Sent off the odds-on favorite to win the Belmont Stakes last weekend, Tiz The Law rarely had a moment of worry before coming home with a three-and-three-quarter-length victory under jockey Manuel Franco.
His victory was notable on several counts. The re-scheduled Belmont Stakes was run over the shorter trip of 1m1f, compared to the normal mile-and-a-half, while the recent Covid-19 pandemic meant that the Belmont was the first leg of the US Triple Crown for this year, as opposed to the last.
Of course, if Tiz The Law can go on and win both those races, his connections aren’t likely to have any gloss removed from a Triple Crown by an unfamiliar running order.
Tagg, aged 82, was also notching his first Belmont Stakes winner after many years in the training ranks while, at the opposite end of the spectrum, rider Franco was taking Belmont glory at his very first attempt, aged just 24 and with a career in front of him.
Perhaps of more note than any of that however was the fact that Tiz The Law became the first New York-bred horse to win the Belmont Stakes since Forester in 1882.
He was bred by Twin Creeks Farm in Marcy and his owners are long-standing supporters of New York breeding farms.
Jack Knowlton, managing partner of owners Sackatoga Stable, said the victory was a payoff for their faith both in the trainer and in the New York breeding industry.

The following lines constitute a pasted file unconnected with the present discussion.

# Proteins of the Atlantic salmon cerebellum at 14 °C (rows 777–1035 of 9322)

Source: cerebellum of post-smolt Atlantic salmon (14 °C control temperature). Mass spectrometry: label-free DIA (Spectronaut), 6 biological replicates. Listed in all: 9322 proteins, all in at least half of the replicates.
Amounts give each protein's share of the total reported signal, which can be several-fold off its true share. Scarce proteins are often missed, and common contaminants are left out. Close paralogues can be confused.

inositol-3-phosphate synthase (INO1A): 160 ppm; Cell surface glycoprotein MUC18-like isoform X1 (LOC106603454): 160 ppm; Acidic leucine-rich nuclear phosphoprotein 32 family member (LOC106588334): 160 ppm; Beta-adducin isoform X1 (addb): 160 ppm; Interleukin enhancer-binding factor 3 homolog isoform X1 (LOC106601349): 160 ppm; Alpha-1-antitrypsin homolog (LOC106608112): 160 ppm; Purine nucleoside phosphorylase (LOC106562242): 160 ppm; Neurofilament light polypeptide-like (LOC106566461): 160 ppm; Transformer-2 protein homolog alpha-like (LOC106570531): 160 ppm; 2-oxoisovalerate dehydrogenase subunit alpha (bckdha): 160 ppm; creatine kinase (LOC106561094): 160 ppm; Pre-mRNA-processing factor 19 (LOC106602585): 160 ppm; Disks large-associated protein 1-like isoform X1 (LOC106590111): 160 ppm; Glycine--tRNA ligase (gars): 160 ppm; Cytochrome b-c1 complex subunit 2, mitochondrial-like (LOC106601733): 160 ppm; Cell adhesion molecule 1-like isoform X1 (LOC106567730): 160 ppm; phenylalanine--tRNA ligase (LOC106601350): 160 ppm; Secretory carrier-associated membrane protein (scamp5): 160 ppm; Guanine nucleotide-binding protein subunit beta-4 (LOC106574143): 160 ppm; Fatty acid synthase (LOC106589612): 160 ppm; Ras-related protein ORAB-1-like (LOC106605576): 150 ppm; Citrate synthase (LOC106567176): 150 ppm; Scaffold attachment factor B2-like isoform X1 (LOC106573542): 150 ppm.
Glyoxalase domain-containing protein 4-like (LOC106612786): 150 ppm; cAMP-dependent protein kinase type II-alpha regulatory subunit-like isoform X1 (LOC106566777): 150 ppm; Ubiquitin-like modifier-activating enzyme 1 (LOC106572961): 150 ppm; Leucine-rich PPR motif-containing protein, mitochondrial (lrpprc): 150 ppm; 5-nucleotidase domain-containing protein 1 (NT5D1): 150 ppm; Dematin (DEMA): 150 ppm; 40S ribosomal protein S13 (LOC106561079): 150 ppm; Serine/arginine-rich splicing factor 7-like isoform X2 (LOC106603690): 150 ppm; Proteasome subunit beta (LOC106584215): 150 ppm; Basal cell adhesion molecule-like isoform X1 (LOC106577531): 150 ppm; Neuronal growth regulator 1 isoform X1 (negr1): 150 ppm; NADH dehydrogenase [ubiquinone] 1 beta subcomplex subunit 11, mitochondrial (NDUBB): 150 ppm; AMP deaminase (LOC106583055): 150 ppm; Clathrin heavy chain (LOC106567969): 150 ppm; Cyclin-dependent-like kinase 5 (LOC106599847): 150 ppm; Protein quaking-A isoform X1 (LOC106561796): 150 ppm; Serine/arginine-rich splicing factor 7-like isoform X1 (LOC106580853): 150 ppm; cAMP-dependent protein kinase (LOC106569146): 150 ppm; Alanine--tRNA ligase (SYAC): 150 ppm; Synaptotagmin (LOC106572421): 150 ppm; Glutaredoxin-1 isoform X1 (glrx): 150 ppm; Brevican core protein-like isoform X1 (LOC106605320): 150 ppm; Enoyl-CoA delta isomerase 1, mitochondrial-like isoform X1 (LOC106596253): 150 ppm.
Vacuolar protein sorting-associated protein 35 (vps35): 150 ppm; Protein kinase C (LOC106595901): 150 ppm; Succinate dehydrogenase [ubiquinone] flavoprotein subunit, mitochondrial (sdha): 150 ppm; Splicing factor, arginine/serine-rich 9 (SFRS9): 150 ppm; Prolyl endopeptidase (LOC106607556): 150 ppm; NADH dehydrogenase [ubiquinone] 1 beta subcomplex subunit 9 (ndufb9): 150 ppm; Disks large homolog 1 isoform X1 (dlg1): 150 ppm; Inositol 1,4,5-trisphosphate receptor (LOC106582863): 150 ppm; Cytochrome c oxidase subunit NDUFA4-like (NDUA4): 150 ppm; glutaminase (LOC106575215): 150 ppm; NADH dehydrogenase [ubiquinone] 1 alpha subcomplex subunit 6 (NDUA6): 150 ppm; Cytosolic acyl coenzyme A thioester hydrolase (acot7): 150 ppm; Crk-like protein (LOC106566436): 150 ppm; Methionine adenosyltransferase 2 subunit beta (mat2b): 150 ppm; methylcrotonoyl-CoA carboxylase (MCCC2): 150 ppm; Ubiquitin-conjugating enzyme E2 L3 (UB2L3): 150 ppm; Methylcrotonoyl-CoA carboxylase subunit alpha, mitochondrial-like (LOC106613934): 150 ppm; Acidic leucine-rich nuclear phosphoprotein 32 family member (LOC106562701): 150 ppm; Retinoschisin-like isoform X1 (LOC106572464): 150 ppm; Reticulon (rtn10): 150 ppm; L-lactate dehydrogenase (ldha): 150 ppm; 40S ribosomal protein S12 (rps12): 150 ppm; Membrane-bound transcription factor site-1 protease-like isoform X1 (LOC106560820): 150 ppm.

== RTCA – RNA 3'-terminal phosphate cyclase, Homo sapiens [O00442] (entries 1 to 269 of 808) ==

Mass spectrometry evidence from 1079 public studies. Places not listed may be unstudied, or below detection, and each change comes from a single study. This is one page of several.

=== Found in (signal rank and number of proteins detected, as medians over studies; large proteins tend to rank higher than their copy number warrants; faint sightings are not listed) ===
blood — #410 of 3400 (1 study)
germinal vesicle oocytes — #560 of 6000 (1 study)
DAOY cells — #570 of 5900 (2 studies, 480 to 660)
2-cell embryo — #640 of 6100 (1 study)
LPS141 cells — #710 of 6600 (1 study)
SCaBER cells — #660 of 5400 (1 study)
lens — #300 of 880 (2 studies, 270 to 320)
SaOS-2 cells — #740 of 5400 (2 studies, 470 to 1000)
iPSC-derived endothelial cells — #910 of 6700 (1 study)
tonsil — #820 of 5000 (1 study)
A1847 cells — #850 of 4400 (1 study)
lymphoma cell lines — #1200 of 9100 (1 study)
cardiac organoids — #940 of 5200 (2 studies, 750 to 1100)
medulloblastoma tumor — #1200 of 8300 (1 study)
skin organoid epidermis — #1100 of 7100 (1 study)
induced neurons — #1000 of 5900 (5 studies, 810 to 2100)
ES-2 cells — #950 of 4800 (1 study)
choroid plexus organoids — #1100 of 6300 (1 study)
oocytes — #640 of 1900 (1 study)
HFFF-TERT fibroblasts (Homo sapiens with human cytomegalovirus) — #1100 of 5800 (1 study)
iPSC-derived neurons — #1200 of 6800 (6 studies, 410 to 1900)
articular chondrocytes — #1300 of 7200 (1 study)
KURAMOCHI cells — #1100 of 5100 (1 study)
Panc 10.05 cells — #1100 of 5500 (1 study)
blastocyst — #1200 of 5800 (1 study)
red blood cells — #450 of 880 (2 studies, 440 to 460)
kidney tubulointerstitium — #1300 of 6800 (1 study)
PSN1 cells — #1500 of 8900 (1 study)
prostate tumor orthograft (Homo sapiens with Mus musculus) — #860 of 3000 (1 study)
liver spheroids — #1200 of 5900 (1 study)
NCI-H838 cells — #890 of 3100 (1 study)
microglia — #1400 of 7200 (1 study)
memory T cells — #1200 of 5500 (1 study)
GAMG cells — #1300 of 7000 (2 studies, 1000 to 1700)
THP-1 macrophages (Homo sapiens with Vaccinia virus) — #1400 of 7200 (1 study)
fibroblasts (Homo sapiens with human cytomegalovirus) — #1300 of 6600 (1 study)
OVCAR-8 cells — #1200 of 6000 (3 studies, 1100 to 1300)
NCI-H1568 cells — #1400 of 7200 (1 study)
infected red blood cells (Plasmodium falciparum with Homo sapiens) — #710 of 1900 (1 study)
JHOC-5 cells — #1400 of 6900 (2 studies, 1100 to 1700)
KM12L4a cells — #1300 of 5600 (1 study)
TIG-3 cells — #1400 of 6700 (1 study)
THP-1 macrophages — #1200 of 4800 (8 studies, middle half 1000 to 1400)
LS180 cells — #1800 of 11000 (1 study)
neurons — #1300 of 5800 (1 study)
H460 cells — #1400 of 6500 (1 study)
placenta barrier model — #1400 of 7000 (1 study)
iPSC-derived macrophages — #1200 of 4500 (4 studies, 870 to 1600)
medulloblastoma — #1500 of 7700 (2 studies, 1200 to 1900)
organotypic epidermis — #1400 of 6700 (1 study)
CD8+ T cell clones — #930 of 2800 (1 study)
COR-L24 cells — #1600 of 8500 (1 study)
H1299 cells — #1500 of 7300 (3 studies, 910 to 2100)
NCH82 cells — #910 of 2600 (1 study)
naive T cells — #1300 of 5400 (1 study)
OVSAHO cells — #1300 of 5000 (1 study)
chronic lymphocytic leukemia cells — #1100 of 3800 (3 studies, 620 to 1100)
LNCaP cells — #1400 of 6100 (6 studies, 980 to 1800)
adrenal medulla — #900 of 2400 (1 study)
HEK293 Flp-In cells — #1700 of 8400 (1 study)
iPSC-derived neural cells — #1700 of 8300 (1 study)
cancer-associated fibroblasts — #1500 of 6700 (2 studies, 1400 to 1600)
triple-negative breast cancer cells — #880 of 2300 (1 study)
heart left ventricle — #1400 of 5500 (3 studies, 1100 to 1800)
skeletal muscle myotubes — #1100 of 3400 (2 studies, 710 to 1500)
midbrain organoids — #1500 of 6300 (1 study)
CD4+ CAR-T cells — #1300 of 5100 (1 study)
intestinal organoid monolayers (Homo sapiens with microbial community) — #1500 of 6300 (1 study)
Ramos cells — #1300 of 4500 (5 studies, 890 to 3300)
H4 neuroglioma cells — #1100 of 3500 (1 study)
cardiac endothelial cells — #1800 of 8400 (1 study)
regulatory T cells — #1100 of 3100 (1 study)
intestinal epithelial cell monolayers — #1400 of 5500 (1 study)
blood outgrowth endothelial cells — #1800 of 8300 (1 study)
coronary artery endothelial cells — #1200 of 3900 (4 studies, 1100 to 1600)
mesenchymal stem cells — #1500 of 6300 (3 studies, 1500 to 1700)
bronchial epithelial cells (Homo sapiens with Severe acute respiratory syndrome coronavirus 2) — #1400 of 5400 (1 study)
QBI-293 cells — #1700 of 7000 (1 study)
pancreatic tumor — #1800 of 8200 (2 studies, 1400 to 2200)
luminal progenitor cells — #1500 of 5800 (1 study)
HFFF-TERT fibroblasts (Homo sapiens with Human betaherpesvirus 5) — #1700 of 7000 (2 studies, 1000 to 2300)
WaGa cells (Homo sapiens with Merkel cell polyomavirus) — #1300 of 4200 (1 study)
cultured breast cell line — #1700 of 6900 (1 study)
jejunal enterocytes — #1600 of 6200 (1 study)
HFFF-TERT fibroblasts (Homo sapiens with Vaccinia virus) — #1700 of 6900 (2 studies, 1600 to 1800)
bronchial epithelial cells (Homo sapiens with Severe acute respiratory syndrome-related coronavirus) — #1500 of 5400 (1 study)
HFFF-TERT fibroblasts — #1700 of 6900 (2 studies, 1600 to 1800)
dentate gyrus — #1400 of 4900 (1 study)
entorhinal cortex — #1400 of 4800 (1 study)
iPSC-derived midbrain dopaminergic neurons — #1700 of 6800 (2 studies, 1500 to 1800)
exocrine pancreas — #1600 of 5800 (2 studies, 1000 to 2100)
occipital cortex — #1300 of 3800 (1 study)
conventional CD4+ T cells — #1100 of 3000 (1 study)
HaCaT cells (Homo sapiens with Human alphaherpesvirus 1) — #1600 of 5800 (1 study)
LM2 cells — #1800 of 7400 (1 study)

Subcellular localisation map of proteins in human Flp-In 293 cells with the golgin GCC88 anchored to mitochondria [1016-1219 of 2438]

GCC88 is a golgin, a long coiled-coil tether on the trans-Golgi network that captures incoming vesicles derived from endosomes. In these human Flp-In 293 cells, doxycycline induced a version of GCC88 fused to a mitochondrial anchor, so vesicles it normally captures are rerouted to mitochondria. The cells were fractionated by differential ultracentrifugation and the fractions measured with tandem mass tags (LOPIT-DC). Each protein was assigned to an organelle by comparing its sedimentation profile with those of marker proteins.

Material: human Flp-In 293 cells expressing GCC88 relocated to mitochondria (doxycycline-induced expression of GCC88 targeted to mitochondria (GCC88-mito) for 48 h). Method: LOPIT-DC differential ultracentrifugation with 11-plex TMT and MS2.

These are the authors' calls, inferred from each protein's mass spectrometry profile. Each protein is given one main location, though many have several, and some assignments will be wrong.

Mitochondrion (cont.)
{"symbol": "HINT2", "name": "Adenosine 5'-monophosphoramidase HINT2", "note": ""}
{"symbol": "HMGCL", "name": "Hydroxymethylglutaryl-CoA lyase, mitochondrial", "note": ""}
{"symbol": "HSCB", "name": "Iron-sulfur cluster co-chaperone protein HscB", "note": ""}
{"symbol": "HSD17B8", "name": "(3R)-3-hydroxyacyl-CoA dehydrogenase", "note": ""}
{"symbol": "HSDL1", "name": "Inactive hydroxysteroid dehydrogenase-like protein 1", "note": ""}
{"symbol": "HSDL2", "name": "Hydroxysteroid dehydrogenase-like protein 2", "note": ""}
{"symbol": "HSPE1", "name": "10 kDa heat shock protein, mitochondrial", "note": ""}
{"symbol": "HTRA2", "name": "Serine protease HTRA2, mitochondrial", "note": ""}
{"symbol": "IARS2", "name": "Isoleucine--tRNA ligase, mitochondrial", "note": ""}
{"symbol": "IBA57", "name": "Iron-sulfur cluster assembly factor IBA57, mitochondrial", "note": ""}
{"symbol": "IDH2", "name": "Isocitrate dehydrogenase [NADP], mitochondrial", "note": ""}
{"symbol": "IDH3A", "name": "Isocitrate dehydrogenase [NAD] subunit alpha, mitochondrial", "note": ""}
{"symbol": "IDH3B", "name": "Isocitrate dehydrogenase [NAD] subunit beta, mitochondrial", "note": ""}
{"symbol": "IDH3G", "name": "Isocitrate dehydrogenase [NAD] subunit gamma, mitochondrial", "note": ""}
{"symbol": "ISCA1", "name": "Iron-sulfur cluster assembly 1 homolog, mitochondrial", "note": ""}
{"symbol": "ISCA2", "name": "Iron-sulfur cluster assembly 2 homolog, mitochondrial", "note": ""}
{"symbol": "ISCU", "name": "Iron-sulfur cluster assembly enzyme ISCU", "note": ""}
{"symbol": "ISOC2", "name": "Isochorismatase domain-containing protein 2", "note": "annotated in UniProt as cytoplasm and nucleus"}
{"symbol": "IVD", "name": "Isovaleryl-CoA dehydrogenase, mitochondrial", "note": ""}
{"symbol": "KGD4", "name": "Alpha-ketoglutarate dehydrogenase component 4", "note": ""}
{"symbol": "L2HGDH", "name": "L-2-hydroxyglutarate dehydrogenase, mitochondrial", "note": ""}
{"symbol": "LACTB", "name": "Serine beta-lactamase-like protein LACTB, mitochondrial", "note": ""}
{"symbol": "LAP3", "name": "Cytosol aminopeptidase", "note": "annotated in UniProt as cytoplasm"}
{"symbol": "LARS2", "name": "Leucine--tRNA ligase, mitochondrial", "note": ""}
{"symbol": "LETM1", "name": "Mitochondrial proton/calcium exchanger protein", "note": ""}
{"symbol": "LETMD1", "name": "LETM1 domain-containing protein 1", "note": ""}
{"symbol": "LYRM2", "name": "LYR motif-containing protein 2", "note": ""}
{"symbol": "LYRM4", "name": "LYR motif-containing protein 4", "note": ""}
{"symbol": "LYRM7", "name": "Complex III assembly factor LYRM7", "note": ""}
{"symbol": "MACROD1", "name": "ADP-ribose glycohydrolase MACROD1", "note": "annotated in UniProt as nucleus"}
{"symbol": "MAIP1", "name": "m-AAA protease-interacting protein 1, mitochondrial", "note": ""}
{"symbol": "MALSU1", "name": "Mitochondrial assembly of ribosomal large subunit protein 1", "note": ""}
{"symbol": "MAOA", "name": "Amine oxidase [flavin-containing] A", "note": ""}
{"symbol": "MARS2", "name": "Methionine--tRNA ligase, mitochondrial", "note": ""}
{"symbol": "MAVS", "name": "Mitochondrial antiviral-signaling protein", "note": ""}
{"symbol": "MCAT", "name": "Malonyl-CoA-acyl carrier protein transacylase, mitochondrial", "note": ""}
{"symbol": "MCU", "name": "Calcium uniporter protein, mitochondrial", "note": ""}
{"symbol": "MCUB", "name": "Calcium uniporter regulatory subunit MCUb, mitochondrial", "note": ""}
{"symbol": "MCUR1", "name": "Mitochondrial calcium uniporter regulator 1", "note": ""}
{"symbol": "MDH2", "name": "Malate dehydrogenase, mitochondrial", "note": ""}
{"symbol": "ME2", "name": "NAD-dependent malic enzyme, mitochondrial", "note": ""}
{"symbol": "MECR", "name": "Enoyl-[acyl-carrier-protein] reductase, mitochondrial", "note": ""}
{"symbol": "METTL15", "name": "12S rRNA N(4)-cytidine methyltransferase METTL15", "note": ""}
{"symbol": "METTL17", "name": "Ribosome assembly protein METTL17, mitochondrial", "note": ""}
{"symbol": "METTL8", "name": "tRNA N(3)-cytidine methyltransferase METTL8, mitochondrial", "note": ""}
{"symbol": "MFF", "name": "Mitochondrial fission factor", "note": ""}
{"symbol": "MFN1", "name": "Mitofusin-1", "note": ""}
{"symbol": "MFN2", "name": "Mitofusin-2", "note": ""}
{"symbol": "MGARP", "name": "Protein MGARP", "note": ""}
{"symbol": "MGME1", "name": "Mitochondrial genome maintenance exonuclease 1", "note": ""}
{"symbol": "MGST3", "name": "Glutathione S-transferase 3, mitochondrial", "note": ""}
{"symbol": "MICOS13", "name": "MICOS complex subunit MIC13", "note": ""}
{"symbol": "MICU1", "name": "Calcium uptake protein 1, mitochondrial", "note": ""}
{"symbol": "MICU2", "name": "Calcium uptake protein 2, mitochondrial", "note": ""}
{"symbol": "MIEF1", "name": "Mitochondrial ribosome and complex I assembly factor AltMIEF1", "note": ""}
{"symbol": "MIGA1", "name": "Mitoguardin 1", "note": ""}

They aren’t big spenders by modern standards, but the owners were thrilled to score a notable success in the Long Island Classic.
“We buy New York-breds that’s our game and we don’t spend a lot of money,” confirmed Knowlton.
“We’ve been with Barclay Tagg for 25 years, and I keep telling everybody Barclay doesn’t get a lot of big horses, big opportunities, but when he does, he knows what to do.”
Tiz The Law has some time to wait for the Kentucky Derby and the Preakness to roll around in the autumn, but he has a trainer that does know what victory tastes like in those races.
For while this was Tagg’s maiden win in the Belmont, 17 years ago he saddled the hugely popular Funny Cide to win the first two legs of the Triple Crown. New Yorkers took the horse to their hearts but heavy rain the day before his Belmont Stakes bid, allied to him being too keen in the run, meant he finished only third.
Funny Cide too was New York-bred. It may have taken him the best part of two decades to do it, but Tagg finally ended the wait for a ‘home win’ in the Belmont Stakes when Tiz The Law prevailed.